DUBAI // Ben Ryan, the England coach, forced his players to wear their nauseatingly garish orange change strip for their decisive pool match against Fiji last night in a bid to snap them out of their slumber.
England were on the brink of going out of the tournament after a shock 14-12 defeat at the hands of Portugal.
Ryan admitted he was already fearing the conversation he would have faced with his bosses at Twickenham for missing out, despite them having recently invested in sevens contracts.
However, they earned a quarter-final place thanks to a tense 26-21 triumph over the Fijians. Both sides were wearing their change kit, even though England had won the toss allowing them to wear their traditional colours.
"We were supposed to wear white, but I decided I would put the music I wanted on in the dressing room and wear the bright orange shirts," Ryan said.
"I played a song by an Essex band, Missing Andy, called Made in England. I played it during the Commonwealth Games and the boys had a go at me for using it.
"I thought, 'Stuff it, this is going on. I'll play it loud and let's get on with it.'
"We are an elite side and we need to make sure they are not the sort of things we need to get us up, and that we professionally prepare to play well."
Victory against Fiji was secured via a last-play try by Simon Hunt.
"We had sent ourselves to jail in the first place," Hunt said, referring to the upset against unheralded Portugal.
"We went off plan against Portugal, which was probably down to first-tournament jitters. We did what we needed to do, and it was like Phoenix from the flames in our ridiculous Phoenix from the flames kit.
"We want to win a series, and we are going to be in some holes like that, so it was good that we managed to dig ourselves out."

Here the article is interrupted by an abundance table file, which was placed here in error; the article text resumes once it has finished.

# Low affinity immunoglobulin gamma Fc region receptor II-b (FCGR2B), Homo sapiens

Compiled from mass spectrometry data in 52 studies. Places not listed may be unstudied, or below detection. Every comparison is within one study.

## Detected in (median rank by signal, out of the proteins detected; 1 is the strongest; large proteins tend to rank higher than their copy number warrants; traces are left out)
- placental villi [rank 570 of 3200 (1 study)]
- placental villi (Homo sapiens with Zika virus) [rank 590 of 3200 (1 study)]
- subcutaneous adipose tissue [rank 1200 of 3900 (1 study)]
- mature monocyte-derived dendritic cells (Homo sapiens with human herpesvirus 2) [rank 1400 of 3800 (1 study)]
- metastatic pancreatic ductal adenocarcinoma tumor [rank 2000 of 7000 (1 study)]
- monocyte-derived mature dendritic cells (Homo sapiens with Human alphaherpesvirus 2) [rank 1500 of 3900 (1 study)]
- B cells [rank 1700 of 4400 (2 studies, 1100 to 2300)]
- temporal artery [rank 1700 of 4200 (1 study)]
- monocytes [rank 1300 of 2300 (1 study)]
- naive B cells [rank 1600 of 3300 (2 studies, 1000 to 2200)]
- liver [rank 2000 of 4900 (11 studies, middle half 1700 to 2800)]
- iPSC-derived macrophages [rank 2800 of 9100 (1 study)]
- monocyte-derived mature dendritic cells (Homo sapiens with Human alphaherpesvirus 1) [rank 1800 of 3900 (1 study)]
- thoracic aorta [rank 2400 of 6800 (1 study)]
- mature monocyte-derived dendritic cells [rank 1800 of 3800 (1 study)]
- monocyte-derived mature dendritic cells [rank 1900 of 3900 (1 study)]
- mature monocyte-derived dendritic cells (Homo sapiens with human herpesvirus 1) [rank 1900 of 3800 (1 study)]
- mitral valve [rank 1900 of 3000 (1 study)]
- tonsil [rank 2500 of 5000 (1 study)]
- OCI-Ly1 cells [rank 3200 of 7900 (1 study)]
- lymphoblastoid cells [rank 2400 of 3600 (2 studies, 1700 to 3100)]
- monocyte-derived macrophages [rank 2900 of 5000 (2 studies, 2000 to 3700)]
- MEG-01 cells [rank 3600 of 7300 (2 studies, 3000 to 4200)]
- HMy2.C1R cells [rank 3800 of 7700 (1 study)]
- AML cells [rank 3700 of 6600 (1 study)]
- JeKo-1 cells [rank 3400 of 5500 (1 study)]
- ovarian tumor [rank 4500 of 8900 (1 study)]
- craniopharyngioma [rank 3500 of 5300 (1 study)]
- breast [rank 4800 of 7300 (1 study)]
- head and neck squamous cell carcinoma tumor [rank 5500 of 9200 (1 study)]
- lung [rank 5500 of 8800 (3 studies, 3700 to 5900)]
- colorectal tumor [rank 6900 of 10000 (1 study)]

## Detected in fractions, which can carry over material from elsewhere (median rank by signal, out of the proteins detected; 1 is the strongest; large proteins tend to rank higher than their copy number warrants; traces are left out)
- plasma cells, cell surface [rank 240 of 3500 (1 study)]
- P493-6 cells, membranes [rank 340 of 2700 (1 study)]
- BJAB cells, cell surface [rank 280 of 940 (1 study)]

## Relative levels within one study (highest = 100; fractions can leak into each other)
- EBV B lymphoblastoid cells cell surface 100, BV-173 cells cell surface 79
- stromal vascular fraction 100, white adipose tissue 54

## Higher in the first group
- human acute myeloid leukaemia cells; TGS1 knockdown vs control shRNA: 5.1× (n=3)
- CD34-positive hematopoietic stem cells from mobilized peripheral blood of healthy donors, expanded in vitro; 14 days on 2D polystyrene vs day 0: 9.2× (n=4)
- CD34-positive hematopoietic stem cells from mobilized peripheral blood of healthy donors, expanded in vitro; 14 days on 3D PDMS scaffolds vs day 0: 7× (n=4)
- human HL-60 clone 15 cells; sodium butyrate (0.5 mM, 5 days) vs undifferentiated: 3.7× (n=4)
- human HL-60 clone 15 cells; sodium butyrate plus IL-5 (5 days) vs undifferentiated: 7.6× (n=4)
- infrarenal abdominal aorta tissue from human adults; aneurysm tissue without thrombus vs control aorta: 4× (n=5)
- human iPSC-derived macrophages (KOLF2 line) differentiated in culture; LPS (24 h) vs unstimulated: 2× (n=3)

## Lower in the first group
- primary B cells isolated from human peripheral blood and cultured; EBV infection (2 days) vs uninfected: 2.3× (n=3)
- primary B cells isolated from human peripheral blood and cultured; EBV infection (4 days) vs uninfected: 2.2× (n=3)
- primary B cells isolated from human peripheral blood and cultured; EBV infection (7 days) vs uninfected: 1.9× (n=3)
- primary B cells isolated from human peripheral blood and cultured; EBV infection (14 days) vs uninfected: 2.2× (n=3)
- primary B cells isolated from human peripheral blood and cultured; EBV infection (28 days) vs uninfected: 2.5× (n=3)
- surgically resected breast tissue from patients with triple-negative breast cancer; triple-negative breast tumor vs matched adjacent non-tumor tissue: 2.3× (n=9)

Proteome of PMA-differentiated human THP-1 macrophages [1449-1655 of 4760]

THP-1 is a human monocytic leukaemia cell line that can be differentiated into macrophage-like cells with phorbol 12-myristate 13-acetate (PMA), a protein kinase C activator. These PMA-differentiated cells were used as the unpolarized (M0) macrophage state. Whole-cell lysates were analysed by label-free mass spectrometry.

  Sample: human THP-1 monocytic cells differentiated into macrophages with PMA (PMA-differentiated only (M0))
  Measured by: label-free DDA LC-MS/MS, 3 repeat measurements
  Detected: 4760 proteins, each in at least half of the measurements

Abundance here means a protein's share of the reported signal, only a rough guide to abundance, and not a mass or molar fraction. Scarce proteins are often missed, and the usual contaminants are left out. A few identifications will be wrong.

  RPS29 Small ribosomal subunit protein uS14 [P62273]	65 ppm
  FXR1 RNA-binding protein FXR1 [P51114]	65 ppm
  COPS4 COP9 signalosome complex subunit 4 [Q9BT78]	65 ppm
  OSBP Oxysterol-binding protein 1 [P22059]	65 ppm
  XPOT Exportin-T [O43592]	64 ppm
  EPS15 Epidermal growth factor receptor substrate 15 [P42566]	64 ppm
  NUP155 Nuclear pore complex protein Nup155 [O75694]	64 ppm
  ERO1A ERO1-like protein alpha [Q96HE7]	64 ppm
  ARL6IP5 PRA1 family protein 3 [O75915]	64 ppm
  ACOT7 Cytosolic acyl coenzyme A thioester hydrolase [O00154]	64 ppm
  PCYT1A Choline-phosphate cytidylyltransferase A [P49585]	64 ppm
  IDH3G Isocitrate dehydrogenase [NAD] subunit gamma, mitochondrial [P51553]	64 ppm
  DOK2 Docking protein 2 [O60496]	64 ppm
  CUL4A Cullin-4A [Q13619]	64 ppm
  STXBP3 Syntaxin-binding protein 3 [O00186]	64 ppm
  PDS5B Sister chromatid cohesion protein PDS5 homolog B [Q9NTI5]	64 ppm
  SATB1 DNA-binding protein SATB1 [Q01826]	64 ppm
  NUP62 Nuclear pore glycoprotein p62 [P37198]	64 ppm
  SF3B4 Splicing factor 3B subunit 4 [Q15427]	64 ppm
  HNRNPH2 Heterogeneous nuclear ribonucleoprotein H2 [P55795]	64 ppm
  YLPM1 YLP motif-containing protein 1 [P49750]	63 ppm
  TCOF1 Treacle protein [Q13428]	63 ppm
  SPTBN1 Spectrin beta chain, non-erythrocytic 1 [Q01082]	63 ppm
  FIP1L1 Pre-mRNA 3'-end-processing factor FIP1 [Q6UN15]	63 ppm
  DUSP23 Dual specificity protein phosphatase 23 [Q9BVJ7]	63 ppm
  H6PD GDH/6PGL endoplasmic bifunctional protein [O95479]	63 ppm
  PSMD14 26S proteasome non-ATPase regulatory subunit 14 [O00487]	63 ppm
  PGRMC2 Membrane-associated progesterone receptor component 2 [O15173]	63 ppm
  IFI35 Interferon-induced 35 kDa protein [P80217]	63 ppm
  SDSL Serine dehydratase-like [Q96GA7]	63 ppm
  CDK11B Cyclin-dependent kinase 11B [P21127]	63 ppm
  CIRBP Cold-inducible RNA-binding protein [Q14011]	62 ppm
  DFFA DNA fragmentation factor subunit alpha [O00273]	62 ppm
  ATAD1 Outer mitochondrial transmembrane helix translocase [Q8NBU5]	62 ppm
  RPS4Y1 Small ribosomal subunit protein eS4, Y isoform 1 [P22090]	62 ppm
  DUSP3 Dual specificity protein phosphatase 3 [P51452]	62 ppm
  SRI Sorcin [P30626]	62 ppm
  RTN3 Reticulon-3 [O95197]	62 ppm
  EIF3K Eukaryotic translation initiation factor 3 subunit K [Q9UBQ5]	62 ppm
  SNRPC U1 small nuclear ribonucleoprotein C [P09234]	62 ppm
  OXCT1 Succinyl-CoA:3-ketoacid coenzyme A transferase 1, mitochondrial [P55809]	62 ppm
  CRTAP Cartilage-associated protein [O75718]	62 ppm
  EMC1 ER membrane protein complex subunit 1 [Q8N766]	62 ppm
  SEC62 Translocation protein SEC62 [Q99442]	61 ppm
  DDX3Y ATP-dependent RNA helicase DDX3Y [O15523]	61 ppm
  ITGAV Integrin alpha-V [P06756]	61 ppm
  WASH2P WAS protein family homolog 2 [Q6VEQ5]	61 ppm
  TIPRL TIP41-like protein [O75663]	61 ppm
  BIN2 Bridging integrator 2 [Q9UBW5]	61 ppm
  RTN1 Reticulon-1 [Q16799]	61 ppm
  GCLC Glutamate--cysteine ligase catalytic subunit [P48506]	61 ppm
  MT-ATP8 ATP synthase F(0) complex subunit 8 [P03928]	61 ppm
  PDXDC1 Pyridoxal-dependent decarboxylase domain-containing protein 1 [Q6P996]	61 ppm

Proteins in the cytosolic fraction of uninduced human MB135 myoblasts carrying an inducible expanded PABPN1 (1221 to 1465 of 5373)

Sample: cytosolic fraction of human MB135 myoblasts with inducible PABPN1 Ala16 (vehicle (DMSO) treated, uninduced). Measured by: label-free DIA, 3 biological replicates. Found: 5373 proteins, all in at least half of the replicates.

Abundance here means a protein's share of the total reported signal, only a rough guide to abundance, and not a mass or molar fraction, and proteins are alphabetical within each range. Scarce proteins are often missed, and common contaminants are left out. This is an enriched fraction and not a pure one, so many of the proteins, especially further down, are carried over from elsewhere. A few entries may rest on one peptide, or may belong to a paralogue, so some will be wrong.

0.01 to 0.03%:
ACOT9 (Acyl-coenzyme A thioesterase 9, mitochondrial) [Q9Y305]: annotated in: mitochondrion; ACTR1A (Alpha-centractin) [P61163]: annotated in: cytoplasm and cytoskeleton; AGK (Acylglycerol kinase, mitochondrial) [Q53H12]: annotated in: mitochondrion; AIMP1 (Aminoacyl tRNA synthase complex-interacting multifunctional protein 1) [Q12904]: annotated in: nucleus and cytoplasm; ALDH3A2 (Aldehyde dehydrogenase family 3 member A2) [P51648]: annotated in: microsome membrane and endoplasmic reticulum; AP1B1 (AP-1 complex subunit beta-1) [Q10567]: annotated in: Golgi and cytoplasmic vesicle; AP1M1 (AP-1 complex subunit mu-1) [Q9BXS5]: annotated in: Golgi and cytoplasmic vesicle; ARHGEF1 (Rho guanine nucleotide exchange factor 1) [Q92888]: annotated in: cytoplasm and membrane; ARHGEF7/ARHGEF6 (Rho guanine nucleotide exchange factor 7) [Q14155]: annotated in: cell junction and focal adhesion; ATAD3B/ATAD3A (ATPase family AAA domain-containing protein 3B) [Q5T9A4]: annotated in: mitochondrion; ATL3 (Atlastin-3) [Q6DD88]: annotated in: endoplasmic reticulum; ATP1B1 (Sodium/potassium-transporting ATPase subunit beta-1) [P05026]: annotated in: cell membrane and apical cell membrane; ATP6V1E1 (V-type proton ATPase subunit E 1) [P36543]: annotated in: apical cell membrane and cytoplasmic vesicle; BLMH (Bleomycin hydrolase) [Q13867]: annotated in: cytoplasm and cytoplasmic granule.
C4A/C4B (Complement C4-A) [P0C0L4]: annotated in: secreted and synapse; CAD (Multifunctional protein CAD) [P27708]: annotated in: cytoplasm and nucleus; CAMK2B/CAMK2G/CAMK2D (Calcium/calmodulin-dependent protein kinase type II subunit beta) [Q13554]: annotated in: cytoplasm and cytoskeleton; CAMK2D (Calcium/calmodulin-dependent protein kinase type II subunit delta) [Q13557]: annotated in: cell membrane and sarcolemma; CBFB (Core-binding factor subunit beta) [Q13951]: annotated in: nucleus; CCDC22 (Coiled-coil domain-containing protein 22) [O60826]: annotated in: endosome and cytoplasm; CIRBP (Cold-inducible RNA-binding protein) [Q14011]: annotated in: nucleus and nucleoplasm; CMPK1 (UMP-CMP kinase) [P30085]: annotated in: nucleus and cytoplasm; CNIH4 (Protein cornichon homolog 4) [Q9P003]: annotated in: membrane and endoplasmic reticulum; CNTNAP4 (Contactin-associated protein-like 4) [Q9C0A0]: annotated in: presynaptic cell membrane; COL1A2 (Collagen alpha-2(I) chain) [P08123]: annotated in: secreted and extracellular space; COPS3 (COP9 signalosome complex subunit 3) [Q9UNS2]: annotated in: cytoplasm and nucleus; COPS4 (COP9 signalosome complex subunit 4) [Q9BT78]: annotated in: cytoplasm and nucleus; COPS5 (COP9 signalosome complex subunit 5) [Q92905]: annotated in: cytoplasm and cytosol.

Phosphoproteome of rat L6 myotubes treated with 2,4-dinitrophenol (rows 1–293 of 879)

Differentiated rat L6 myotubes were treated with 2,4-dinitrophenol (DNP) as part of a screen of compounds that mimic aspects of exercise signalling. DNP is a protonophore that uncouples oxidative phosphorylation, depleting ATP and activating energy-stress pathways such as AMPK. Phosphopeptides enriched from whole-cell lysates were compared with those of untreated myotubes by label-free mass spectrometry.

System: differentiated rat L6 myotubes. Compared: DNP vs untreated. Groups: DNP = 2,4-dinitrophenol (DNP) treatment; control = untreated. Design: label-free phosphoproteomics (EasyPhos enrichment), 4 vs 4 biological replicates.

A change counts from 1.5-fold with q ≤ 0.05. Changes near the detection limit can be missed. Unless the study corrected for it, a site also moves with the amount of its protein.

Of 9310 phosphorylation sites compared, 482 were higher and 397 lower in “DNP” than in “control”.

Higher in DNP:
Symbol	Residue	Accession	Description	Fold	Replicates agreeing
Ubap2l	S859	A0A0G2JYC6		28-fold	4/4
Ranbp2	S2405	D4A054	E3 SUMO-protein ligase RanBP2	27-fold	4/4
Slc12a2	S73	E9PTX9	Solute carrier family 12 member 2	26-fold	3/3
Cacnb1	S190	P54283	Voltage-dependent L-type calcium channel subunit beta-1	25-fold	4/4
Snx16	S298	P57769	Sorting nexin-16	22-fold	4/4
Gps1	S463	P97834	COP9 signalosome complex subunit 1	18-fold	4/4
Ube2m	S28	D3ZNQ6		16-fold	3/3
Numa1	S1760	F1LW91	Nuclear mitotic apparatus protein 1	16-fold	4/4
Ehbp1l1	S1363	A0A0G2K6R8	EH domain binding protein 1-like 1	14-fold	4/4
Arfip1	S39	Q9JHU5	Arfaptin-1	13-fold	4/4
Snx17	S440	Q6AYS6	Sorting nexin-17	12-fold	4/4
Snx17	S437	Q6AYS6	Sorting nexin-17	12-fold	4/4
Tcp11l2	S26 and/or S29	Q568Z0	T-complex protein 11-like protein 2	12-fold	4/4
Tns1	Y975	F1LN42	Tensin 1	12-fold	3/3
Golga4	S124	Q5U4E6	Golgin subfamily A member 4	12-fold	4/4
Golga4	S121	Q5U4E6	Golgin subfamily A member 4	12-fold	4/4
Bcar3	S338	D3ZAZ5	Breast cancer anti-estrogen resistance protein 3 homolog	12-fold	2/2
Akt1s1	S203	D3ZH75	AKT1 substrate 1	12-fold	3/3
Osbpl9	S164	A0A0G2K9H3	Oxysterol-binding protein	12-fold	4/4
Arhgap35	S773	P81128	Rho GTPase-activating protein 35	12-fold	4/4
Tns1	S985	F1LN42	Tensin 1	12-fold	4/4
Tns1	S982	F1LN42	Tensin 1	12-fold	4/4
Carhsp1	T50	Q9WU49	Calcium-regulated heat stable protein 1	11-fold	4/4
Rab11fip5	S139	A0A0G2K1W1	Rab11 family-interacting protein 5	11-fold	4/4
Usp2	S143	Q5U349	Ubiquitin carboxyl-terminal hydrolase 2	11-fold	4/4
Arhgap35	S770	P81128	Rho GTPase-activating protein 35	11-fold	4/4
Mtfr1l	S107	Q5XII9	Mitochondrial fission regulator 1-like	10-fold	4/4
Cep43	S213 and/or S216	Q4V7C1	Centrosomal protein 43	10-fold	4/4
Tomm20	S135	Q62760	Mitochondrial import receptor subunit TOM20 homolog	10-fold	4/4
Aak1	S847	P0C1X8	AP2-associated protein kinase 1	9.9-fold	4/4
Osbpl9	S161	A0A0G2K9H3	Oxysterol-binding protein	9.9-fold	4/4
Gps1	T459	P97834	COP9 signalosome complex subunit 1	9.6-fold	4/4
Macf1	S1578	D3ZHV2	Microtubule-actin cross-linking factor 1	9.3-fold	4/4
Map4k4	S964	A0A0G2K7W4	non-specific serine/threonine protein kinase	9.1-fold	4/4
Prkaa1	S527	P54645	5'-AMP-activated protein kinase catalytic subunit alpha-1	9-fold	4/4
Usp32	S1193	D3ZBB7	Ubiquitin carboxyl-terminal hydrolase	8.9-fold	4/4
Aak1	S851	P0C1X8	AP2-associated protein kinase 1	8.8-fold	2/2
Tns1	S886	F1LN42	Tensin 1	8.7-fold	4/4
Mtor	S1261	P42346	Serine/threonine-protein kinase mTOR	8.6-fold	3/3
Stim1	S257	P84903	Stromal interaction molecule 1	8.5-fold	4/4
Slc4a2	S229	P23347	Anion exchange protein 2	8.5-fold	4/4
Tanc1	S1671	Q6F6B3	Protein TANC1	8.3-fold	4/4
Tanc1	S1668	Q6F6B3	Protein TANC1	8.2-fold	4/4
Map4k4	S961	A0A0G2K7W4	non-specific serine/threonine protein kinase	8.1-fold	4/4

England now face undefeated Australia in the last eight. The Australians have retained a mere three players from their trip to the Commonwealth Games and just two have played before at the Dubai Sevens.
However, they were impressive in winning all three pool matches yesterday, during which they defeated their regular rivals, South Africa.
"We are really proud to have got through," said Bernard Foley, the Australia captain. "[England] are our arch-rivals and The Ashes are on at the moment, so there is extra incentive to try and smash them."
Samoa, the HSBC World Series champions, face the United States in the first quarter-final this morning. The Fijians meet South Africa, and New Zealand, the defending Dubai champions, meet Wales.
The Arabian Gulf failed to gain a victory on opening day despite making a blistering start in their opening game against a bedraggled Kenya side.
Kenya were playing in kit borrowed from Zimbabwe as their own strip had been lost in transit, and they found themselves down two tries within three minutes.
The Arabian Gulf dominance was total at that point, but they eventually subsided to a 31-19 defeat.
"We were always wary that they had the skills and speed to get back into the game, and we found ourselves wanting in defence a few times," Taif al Delamie, the captain, said.
The home side also lost out in their remaining pool matches against Samoa and Wales. They did at least have the consolation of scoring the try of the day, a fine individual effort by Tim Fletcher, the Dubai Dragons back who was exceptional in his first Dubai Rugby Sevens.
His teammate, Sean Hurley, believes the Gulf can still rouse themselves for a bid for a trophy today.
"When we retain the ball, we can carve up any of these teams," he said. "We are going to take home some silverware."